There is a debate surrounding the trading community on which type of analysis is best. Is it fundamental or technical analysis?
The proponents of both wings have their arguments. One suggests that you only need fundamentals to trade the markets. Others speak in favor of technical analysis.
So, which one is better? This guide will explain what fundamental analyses are, and should you be only using them for trading?
The basics of fundamental analysis
If you have ever taken an economy class, your teacher probably has told you how the economy makes the world move. Well, he wasn’t wrong.
When we talk about fundamental analysis, it suggests the micro and macro-economic factors or political and social factors affecting markets. For example, a particular tweet from the president can make the USD rise or dip. But that’s just one piece of the puzzle. In reality, fundamental analysis is much more than that.
If you want to become a fundamental analyst, you can’t rely on one specific source. Instead, you need to combine all the sources and put them on your charts.
You see, every bit of info is essential when conducting fundamental analysis. Macro-economic indicators like nonfarm payroll (NFP) report, unemployment rate, trade balance, GDP all matter. And the list doesn’t end there.
One of the striking things about this type of analysis is that you have to keep up with political factors. For instance, if the country’s economy is booming, it will have a stronger currency. Upcoming elections, change in governments, key speeches can all make a significant impression on the market.
Just look at the GBP/USD after the NFP release.
As you can see, just after the NFP, we had a significant bullish GBP/USD candle.
So, how can I apply fundamental analysis?
You can apply fundamental analysis by keeping up with economic, political news that can impact markets.
But you would be thinking, “How the hell would I keep up with the news?” There are tons and tons of sources out there. Just pay attention to the news, and voila! Now that you know what fundamental analysis is, let’s see some of the best forex strategies you can apply based on fundamental analysis.
As we mentioned earlier in our example of the NFP release, news can significantly impact the FX market. Sometimes, the market goes wild after the important news.
For instance, when the pandemic started and the UK and US imposed lockdowns, the price of GBP/USD took a considerable dip. As you can see on the chart, there is a significant bearish candle for March 2020.
Carry trading strategy
Carry trading is a concept where you follow the interest rates of the two countries. For instance, if your chosen currency pair is EUR/USD, you need to look for the interest rates of the United States and Europe.
What differentiate carry trading from other strategies is that you only need to follow the interest rates of the selected pair.
You probably get the idea where this is going. Sentiment trading defines the overall market sentiment.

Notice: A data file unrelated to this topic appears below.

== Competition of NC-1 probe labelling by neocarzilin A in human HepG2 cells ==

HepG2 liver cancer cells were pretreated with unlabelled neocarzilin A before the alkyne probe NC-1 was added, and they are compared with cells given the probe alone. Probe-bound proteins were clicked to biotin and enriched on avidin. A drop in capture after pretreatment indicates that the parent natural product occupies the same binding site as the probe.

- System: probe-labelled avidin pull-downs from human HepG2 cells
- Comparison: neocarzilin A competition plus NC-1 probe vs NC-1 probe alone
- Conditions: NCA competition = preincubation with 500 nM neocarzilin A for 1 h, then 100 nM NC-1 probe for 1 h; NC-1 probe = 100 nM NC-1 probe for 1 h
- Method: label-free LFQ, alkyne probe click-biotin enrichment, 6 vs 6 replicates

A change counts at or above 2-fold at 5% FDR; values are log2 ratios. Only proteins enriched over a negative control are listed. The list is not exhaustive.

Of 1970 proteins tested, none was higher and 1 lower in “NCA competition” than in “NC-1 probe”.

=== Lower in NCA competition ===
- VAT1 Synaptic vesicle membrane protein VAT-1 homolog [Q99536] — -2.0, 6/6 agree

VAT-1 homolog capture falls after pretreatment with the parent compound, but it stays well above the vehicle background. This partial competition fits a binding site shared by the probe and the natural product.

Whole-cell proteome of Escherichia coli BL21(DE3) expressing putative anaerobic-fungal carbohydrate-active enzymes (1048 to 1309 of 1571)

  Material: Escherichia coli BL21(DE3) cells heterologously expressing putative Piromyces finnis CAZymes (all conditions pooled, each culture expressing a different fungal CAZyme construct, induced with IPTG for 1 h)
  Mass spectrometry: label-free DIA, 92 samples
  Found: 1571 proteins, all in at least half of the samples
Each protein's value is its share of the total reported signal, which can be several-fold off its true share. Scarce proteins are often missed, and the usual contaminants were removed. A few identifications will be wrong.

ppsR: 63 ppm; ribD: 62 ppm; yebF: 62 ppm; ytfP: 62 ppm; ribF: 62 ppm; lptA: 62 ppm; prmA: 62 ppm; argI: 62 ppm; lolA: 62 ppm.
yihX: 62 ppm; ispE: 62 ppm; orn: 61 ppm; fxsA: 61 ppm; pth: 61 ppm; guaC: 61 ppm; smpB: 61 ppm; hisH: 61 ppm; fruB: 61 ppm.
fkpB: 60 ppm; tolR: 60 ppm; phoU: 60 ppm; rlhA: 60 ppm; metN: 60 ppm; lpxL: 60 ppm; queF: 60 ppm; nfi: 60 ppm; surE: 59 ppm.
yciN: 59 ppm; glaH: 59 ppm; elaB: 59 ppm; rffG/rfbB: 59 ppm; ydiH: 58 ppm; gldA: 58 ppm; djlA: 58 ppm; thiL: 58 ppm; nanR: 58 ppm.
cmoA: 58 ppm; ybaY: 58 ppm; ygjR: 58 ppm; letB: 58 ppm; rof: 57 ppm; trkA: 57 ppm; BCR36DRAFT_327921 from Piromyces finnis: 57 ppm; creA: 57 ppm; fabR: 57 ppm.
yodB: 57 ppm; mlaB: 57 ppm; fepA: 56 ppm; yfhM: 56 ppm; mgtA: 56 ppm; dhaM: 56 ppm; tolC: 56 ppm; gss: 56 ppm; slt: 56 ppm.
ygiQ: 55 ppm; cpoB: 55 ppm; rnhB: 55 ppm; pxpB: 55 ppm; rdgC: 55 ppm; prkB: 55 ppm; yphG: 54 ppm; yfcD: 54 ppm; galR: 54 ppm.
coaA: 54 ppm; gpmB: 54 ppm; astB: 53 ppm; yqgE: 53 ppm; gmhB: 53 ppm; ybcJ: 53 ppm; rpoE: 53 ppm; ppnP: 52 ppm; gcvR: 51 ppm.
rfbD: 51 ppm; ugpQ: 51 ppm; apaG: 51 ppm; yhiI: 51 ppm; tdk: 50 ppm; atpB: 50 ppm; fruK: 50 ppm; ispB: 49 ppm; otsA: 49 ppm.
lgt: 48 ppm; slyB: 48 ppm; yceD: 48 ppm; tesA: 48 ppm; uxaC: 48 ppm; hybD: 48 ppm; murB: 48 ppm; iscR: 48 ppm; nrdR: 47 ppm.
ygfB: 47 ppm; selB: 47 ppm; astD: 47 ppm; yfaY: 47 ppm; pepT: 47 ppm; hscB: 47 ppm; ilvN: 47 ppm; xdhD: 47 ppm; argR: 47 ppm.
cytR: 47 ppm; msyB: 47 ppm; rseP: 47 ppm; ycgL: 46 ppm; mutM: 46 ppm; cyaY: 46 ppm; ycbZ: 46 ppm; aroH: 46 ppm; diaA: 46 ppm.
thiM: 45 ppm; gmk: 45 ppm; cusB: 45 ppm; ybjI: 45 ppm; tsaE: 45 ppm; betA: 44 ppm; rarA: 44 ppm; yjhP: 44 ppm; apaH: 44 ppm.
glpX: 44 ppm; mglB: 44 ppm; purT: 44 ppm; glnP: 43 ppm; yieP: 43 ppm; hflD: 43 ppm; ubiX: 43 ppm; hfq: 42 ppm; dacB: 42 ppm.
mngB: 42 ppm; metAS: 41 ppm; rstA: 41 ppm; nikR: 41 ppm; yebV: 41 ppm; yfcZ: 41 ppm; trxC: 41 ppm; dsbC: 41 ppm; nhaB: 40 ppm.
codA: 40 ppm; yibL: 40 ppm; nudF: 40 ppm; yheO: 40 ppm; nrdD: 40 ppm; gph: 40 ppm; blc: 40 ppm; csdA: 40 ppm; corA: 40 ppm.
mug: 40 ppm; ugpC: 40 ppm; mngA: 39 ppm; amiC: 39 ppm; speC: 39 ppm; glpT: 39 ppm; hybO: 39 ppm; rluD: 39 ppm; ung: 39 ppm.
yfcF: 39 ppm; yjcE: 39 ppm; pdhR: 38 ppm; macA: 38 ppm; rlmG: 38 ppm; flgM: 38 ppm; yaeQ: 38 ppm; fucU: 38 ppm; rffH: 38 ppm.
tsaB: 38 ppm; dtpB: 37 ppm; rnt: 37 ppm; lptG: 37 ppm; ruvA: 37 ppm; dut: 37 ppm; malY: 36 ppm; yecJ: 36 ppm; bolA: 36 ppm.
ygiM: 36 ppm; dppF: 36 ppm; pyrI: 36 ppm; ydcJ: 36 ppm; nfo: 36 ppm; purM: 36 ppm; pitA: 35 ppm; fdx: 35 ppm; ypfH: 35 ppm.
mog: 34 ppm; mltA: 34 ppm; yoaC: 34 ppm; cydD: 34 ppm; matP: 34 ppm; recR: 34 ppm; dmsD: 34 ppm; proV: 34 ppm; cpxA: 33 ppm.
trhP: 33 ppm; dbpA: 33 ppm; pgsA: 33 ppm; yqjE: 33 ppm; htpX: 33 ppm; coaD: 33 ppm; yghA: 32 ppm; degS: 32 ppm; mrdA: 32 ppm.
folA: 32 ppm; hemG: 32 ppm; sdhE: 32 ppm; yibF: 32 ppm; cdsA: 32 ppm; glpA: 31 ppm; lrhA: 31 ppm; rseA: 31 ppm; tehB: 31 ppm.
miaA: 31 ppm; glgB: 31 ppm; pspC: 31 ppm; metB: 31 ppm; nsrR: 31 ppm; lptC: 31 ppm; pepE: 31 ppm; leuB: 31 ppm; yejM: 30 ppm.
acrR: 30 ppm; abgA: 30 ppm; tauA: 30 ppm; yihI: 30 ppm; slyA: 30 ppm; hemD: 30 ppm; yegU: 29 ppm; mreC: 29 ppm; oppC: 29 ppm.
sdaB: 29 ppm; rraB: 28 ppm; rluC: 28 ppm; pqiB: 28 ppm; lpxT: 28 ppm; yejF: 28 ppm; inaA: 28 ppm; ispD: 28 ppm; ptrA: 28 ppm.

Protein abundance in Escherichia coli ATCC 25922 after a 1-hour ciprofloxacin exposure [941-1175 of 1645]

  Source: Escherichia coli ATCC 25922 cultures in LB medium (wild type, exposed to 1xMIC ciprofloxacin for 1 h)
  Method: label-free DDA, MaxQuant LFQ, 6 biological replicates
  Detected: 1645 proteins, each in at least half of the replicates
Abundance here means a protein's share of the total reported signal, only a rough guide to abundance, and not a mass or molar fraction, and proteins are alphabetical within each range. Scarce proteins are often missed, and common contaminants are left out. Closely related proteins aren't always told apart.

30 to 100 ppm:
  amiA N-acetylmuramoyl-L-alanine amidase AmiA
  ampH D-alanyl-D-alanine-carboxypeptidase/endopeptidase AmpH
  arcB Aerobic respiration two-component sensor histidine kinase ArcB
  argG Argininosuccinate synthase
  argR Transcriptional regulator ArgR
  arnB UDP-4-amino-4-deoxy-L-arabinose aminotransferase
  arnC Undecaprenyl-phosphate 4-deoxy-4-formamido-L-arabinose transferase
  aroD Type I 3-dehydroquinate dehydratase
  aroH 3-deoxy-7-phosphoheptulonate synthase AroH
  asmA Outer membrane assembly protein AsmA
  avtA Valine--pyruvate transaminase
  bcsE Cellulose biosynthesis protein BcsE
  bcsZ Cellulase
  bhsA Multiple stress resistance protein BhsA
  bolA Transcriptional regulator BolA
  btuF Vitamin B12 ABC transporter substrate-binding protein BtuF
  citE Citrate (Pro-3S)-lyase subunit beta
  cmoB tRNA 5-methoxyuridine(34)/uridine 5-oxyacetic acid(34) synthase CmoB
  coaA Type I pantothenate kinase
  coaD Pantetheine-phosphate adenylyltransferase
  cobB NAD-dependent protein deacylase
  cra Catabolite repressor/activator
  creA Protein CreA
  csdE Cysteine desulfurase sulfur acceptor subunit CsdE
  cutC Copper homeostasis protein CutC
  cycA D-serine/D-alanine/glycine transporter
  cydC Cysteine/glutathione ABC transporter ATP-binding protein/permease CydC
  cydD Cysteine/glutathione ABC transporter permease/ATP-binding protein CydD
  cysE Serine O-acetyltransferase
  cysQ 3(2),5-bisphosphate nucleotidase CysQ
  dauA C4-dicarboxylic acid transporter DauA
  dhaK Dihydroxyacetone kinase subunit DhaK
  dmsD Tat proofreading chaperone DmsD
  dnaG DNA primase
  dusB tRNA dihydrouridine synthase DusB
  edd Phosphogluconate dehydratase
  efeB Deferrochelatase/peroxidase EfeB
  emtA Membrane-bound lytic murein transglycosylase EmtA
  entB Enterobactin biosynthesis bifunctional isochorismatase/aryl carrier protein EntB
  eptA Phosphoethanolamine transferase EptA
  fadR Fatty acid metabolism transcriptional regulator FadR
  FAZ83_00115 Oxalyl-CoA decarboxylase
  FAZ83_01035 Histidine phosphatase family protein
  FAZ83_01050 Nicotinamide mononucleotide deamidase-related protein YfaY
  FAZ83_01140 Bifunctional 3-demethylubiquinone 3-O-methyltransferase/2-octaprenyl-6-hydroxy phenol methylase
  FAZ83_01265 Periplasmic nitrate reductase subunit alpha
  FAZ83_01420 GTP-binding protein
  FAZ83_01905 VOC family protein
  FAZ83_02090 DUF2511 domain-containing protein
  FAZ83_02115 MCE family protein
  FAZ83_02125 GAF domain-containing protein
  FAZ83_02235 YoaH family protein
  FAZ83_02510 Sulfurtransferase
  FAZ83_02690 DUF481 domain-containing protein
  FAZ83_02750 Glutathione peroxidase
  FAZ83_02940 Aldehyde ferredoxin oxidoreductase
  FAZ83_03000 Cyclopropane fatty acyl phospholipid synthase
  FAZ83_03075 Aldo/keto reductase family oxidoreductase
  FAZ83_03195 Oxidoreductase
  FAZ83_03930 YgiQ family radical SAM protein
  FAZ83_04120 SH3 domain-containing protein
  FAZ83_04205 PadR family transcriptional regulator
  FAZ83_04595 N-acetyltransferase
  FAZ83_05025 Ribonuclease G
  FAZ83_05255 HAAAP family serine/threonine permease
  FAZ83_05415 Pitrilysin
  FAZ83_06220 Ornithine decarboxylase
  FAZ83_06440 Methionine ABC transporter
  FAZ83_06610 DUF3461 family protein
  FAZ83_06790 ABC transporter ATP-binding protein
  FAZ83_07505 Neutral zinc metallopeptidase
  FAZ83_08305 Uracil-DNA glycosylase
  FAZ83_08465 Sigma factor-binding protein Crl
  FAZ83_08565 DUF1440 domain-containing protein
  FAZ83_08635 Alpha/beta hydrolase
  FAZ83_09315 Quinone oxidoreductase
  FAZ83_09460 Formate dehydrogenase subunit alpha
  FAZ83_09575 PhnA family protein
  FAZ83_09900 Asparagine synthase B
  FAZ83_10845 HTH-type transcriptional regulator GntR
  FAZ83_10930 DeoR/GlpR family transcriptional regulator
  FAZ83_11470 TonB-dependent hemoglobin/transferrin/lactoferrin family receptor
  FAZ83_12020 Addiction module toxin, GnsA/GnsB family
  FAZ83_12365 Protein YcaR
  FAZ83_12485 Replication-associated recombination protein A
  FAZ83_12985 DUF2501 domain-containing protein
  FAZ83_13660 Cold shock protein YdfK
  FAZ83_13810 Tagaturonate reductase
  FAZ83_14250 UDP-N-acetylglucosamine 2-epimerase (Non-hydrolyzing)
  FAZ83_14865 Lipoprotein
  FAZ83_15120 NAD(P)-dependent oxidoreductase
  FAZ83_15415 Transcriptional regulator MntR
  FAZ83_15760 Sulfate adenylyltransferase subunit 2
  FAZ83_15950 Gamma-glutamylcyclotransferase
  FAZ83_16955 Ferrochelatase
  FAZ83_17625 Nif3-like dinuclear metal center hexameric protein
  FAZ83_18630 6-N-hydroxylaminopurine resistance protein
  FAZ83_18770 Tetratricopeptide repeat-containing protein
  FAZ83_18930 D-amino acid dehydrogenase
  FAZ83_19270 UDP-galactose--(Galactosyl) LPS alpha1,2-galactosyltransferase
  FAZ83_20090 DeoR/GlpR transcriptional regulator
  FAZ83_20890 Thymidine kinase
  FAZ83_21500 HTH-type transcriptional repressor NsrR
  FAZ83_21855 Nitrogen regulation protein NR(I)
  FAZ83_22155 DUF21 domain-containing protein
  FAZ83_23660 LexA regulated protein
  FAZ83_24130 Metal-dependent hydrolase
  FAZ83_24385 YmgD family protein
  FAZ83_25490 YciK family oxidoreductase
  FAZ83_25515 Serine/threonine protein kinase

If the bulls are winning the battle, the market sentiment is positive. On the other hand, if the bears are taking the lead, the overall sentiment is negative.
Sentiment traders benefit when there is a significant new event like elections. This is because these happenings raise volatility, and the price can make substantial moves.
This strategy signifies profiting from the price differences. Thus, the price you see for the currency pair on your trading platform differs on various institutions.
For example, the Bank of London can quote GBP/USD at 1.4050, while the US Federal Reserve Bank has a rate of 1.4055.
If you apply an arbitrage strategy, you would but at less price, in this case, Bank of London’s price, and sell at Federal Reserve Bank price.
Can you only rely on fundamental analysis?
Before answering this question, let’s give you a glimpse of the fundamental analysis opponent; technical analysis. It is all about price action. Technical traders use different methods to determine the course of price.
They look for candlestick patterns like Doji or chart patterns like head and shoulders to determine where the price is heading next. Traders also utilize technical indicators like the RSI, moving averages, and others for the price action.
Now you know what technical analysis is all about. Technical traders believe that the price repeats its patterns, so they also use past price movements to anticipate. But is it possible to rely on any one of these analyses?
You can’t say with confidence one type of analysis is better than the other. This is because the market depends on many factors. They don’t especially relate to fundamentals like economic and political factors or price action patterns.
Even though you do your error-free technical analysis, fundamental factors kick in, and the price starts moving in the opposite direction. What makes a perfect product is a combination of both analyses. And yes, you can combine them both.
Many people argue that when we combine fundamental and technical analysis, it creates all sorts of confusion. But trading requires knowledge and instincts, and you will not get them with one form of analysis.
Pros of fundamental analysis
- It is perfect for swing or position trading. In other words, it is best for long-term trading. When analyzing currency pairs based on economic factors, you can get the exact entry and exit points.
- This analysis is also helpful in determining to undervalue or overvalue FX pairs.
Cons of fundamental analysis
- It can ‘eat up’ much of your time.
- Keeping up with all the fundamental factors can be difficult.
When trading, you don’t have to pigeonhole yourself into one form; you must join both analyses. You may find your go-to strategy. You never know.